Oil futures rose to their highest level in almost a year

Recap: Oil futures rose on Friday, to their highest level in almost a year and gaining almost 8% on the week in a large part due to Saudi Arabia’s decision to unilaterally cut crude oil output. It is hoped that the move by Saudi Arabia will tighten the supply/demand ratio, as COVID-19 continues to weigh on demand. February WTI settled at $52.24 a barrel, up $1.41, or 2.8%, for a 7.7% gain on the week. March Brent added $1.61, or 3%, to settle at $55.99 a barrel, up 8.1% on the week. The gain marked a ninth weekly increase out of the last 10 weeks for both benchmarks, which also is their highest settlement since February of last year. Products were also up, with February RBOB adding 4%, to settle at $1.5423 a gallon, up 9.4% on the week. February heating oil closed up 2.7%, at $1.5795 a gallon, for a weekly gain of 6.4%. 

Technical Analysis: Based upon a weekly spot continuation chart, WTI has re-entered a sideways trading pattern it had been trading in from January 2019 until February of 2020. The bottom of this pattern is set at $50.38, the weekly low set during the week of January 14, 2019, with the top of this pattern marked by the weekly high of $65.65 made during the week of January 6, 2020. The main trend is to the upside and was reaffirmed as traders took out the high made during the previous session. At this point, we would look for a run toward $52.50, our initial upside objective, with a possible stretch toward $53.60. Support is seen at $48.72 and below that at $47.18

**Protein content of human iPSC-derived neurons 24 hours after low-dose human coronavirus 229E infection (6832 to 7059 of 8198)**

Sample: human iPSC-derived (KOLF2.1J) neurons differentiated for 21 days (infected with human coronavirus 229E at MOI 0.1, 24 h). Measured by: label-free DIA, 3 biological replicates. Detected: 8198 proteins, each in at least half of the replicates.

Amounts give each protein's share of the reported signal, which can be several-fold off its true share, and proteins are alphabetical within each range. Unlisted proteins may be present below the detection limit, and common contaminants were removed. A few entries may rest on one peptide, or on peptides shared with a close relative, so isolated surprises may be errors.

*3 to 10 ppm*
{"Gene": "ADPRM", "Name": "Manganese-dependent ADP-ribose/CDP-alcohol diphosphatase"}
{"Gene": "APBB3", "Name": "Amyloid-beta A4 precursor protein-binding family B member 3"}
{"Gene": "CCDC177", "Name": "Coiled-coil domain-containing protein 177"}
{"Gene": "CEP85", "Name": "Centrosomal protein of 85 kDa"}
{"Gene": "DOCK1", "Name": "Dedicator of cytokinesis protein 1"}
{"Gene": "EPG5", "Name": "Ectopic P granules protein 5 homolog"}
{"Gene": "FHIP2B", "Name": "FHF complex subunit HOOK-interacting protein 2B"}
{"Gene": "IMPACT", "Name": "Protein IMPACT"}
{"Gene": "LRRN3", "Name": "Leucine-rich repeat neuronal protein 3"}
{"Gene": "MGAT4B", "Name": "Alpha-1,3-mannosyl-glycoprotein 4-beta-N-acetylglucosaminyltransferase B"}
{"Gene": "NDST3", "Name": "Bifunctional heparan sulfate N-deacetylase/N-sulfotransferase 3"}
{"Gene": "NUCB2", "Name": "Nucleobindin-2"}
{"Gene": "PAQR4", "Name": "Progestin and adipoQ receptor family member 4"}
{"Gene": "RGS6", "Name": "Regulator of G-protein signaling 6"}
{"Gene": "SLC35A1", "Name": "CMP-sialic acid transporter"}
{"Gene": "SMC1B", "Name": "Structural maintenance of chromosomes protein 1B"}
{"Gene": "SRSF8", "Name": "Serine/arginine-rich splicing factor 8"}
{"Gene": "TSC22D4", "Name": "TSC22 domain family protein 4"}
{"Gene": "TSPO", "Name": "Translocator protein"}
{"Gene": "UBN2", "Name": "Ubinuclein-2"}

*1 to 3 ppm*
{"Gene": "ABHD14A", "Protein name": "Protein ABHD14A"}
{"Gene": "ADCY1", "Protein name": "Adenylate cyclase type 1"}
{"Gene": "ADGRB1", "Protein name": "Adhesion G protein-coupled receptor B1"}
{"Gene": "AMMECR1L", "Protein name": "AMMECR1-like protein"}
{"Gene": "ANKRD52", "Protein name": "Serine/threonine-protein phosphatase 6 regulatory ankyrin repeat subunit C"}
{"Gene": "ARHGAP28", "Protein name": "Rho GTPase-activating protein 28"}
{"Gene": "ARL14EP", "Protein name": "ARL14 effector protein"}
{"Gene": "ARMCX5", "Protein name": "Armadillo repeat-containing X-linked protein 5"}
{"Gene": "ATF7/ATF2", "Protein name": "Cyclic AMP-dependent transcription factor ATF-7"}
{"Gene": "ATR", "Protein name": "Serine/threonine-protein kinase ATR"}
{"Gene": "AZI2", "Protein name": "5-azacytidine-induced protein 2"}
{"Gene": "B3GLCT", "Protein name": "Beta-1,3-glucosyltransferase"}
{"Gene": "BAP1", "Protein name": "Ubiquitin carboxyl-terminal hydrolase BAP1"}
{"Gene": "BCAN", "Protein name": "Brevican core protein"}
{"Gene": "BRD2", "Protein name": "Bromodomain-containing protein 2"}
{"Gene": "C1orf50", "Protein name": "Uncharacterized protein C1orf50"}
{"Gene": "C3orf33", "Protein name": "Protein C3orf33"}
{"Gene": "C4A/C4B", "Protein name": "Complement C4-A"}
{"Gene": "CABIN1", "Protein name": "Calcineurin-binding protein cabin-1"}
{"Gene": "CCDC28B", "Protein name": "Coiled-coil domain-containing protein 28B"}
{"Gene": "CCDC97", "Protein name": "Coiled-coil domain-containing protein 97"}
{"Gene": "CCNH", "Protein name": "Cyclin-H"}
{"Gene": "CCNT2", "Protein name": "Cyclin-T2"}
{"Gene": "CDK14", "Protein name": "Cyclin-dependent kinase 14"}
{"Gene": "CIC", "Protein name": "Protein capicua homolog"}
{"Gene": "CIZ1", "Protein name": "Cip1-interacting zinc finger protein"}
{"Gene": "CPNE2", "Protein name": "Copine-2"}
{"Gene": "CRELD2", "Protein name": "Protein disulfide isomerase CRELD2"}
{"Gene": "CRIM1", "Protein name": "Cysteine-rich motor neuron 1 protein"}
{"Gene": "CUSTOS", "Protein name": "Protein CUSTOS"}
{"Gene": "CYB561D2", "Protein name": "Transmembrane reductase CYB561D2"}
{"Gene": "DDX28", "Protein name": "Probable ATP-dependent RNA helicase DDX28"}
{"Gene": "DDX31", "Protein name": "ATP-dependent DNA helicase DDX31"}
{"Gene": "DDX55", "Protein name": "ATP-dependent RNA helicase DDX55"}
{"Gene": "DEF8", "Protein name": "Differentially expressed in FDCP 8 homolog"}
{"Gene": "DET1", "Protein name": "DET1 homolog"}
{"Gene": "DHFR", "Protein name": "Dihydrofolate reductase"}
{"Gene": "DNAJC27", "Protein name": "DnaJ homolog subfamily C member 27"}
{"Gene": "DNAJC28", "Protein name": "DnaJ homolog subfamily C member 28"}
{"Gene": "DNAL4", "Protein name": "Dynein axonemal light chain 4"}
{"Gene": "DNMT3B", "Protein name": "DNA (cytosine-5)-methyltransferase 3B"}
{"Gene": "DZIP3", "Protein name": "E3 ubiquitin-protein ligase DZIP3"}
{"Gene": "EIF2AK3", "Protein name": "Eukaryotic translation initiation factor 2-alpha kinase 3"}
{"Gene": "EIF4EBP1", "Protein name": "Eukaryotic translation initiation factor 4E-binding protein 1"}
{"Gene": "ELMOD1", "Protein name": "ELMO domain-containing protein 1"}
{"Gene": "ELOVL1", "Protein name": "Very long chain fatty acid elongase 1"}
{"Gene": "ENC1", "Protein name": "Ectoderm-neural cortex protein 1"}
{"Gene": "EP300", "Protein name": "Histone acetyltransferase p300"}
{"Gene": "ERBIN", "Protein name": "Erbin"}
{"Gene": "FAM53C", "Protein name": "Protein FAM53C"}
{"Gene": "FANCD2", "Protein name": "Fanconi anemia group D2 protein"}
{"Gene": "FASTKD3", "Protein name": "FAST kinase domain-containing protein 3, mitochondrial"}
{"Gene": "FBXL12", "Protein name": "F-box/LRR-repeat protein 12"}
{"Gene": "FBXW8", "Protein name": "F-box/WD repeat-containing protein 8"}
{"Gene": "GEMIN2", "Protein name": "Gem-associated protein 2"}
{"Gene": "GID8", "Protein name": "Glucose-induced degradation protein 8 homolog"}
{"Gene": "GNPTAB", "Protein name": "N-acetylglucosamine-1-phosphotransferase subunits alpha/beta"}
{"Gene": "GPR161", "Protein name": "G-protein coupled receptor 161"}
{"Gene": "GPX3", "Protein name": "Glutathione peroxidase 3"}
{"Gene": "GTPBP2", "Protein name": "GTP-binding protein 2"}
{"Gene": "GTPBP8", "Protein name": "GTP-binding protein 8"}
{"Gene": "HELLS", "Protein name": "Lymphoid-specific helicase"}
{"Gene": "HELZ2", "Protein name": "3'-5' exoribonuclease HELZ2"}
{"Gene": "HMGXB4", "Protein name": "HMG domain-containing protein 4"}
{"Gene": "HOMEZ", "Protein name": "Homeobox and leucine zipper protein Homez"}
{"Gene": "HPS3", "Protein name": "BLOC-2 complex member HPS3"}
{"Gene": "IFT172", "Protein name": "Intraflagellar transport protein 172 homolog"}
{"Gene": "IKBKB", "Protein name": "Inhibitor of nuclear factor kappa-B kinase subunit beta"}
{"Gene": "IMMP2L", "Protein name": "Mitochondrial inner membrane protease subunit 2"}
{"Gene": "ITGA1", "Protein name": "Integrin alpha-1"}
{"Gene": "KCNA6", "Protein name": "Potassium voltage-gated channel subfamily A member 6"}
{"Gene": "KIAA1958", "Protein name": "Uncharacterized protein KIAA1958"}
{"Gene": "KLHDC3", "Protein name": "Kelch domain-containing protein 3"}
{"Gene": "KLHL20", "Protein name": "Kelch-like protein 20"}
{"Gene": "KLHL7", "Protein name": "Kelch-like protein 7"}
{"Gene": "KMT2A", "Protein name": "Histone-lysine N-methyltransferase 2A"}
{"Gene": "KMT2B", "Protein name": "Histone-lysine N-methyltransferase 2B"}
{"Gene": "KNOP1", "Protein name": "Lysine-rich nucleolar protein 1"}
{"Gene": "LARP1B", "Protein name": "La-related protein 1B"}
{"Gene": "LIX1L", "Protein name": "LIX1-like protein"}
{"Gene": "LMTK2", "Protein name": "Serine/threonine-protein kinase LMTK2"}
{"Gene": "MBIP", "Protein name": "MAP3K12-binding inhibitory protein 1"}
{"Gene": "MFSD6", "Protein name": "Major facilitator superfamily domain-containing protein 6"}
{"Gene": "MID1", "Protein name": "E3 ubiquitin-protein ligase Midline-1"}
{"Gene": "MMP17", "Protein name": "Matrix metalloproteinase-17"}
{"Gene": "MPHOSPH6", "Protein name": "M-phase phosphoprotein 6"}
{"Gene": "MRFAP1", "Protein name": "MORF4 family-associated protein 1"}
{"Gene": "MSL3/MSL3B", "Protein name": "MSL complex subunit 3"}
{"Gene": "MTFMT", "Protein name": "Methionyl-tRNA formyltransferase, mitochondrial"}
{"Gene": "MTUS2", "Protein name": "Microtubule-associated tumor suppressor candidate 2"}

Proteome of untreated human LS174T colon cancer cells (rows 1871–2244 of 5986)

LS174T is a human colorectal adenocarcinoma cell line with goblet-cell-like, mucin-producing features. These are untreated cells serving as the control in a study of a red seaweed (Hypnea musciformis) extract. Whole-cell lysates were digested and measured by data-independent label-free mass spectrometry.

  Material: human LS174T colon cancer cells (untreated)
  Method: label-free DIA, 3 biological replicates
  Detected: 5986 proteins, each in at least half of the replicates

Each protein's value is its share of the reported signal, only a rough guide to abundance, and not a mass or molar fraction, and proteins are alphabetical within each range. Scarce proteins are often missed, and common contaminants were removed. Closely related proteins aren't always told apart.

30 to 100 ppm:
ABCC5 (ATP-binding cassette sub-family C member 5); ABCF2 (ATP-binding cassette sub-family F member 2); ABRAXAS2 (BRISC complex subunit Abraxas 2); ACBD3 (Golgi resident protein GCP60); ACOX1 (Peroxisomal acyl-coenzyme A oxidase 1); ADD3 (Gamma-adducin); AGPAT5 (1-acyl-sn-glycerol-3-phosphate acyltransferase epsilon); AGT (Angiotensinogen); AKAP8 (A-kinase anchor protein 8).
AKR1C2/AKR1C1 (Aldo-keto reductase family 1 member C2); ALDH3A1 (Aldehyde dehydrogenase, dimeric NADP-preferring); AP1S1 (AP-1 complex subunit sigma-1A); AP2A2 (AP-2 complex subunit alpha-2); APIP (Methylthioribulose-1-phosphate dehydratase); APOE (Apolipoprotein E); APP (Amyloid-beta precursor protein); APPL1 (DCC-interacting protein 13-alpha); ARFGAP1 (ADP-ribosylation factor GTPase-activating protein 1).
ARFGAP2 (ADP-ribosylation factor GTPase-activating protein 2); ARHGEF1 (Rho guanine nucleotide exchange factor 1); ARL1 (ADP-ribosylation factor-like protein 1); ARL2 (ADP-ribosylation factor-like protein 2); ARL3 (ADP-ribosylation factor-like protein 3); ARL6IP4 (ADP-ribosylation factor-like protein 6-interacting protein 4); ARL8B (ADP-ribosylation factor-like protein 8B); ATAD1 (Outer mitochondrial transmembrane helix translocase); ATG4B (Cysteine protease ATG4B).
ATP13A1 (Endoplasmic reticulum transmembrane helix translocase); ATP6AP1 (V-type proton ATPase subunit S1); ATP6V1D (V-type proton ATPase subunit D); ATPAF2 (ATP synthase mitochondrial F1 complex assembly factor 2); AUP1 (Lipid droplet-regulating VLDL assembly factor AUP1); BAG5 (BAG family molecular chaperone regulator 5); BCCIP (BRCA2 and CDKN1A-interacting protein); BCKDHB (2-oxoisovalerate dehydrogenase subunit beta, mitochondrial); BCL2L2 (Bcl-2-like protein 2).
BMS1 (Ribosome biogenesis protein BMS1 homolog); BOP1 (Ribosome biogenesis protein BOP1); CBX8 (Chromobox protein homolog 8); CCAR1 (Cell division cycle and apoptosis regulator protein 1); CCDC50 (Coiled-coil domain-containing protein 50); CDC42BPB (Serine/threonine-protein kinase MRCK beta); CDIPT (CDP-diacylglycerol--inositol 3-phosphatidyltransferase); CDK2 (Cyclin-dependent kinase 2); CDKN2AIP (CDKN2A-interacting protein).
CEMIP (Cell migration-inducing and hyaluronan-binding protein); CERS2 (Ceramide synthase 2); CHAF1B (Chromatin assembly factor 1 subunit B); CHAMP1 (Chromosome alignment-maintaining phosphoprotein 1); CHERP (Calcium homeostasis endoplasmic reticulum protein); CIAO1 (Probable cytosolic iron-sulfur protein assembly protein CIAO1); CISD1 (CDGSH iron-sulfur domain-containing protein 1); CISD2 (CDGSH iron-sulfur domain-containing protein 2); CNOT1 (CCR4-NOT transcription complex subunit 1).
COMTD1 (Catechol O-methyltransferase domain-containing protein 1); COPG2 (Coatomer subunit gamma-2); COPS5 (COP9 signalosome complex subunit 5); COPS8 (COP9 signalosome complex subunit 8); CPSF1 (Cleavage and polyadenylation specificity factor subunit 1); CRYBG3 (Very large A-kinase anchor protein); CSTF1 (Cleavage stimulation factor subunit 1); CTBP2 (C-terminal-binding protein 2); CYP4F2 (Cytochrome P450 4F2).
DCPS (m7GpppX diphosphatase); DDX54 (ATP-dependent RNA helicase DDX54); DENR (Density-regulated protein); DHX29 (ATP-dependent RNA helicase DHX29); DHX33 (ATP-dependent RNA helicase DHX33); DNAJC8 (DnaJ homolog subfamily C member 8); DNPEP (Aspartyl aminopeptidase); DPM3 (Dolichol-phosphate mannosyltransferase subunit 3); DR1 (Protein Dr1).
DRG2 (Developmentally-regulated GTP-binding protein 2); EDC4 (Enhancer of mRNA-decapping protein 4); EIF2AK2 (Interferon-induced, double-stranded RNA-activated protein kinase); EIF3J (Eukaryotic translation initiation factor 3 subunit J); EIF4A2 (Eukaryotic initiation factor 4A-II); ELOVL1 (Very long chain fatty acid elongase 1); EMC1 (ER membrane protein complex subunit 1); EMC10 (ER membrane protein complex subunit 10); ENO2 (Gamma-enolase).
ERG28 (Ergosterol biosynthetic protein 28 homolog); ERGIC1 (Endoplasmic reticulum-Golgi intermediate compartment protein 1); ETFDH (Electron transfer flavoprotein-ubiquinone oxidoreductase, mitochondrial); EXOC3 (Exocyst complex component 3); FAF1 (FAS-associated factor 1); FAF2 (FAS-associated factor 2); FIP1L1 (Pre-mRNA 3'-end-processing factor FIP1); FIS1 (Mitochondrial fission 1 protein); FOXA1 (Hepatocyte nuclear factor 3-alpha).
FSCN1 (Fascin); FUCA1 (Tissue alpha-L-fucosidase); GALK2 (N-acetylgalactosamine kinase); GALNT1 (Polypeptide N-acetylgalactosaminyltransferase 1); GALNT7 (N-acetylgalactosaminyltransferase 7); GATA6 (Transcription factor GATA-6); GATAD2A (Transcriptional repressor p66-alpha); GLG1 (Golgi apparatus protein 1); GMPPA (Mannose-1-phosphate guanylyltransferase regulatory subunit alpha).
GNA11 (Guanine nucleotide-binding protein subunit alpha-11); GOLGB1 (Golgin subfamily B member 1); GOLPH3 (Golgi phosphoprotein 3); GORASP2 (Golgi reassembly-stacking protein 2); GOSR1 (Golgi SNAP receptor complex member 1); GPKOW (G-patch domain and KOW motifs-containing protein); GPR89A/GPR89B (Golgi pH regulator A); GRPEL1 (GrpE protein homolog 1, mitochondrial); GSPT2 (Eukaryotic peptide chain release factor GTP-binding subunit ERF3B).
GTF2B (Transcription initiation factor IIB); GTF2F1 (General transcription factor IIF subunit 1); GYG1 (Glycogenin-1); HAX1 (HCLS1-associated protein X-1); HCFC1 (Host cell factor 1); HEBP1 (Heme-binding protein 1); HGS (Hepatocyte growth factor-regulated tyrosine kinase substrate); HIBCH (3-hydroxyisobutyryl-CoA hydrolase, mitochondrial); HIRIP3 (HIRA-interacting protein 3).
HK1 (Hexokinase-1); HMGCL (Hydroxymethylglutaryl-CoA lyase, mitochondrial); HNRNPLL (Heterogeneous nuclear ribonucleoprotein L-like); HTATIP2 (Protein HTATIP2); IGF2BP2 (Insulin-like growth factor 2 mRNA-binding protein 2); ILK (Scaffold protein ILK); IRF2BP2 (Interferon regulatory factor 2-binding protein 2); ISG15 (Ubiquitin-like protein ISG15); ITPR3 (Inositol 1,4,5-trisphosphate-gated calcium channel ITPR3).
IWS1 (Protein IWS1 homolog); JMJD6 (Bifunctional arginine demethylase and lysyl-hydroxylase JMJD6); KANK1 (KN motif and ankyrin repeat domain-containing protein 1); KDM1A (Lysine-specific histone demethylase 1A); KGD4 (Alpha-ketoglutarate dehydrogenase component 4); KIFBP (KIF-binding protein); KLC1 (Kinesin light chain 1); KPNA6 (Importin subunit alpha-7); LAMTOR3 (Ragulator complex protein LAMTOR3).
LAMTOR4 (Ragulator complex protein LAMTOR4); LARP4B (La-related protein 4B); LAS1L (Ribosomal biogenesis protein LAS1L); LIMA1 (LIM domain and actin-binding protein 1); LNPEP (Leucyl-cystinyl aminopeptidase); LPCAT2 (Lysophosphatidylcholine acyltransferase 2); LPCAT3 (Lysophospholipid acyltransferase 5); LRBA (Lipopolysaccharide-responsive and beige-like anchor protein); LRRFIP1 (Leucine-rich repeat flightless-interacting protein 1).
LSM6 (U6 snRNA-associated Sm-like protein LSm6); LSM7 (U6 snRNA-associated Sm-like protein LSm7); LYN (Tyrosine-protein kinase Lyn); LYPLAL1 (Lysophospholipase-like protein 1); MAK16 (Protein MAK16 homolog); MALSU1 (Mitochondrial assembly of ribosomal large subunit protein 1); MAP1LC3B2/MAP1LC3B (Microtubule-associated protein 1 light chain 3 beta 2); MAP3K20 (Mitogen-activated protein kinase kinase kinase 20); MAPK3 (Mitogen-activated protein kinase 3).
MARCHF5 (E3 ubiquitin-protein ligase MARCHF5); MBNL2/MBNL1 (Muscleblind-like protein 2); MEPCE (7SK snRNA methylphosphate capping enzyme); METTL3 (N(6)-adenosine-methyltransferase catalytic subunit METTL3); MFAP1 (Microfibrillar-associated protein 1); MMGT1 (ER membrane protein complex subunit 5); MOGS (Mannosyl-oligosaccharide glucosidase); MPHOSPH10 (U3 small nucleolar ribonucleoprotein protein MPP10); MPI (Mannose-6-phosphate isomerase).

Fundamental News: Mobility restrictions across Europe to contain a new surge in COVID-19 cases weighed on fuel sales, weakening the prospect of energy demand recovery in the first half of 2021.  Most of Europe is now under strictest restrictions, according to the Oxford stringency index, which assesses indicators such as school and workplace closures, and travel bans.  The United Kingdom imposed a new national lockdown on Monday that is anticipated to last until mid-February. The German government extended a strict lockdown until end of January, and Italy extended to January 15th a ban already in place on movement between 20 regions.  As a result, traffic in London, Rome and Berlin sharply fell in late December and early January, according to data provided by location technology company TomTom.  China also introduced more restrictions near Beijing. Shijiazhuang, the capital of China’s Hebei province, has banned all residents from leaving the city as part of COVID-related curbs. TomTom data showed that the new restrictions brought the traffic in Shijiazhuang to a standstill.  However, demand still remained strong in many countries across the globe, with Apple Mobility Trends showing driving in Brazil, Saudi Arabia, India and Australia has surpassed pre-COVID levels. The recovery was particularly strong in the United Arab Emirates.

Baker Hughes said the oil and gas rig count increased by nine to 360 in the week ending January 8th, its highest since May. U.S. oil rigs increased by 8 to 275 this week, their highest since May, while gas rigs increased by one to 84, their highest since April.

IIR Energy said U.S. oil refiners are expected to shut in 3.1 million bpd of capacity in the week ending January 8th, increasing available refining capacity by 667,000 bpd from the previous week. 

U.S. wholesale inventories were unchanged in November instead of falling as initially estimated, supporting expectations that inventory investment was likely the main driver of economic growth in the fourth quarter.  Sales at wholesalers increased 0.2% in November after accelerating 1.7% in October.

The U.S. Labor Department said payrolls fell by 140,000 jobs last month, the first decline since April, after increasing by 336,000 in November.

Early Market Call – as of 8:40 AM EDT

WTI – Feb $51.75, down 49 cents

RBOB – Feb $1.5136, down 2.87 cents

HO – Feb $1.5626, down 1.69 cents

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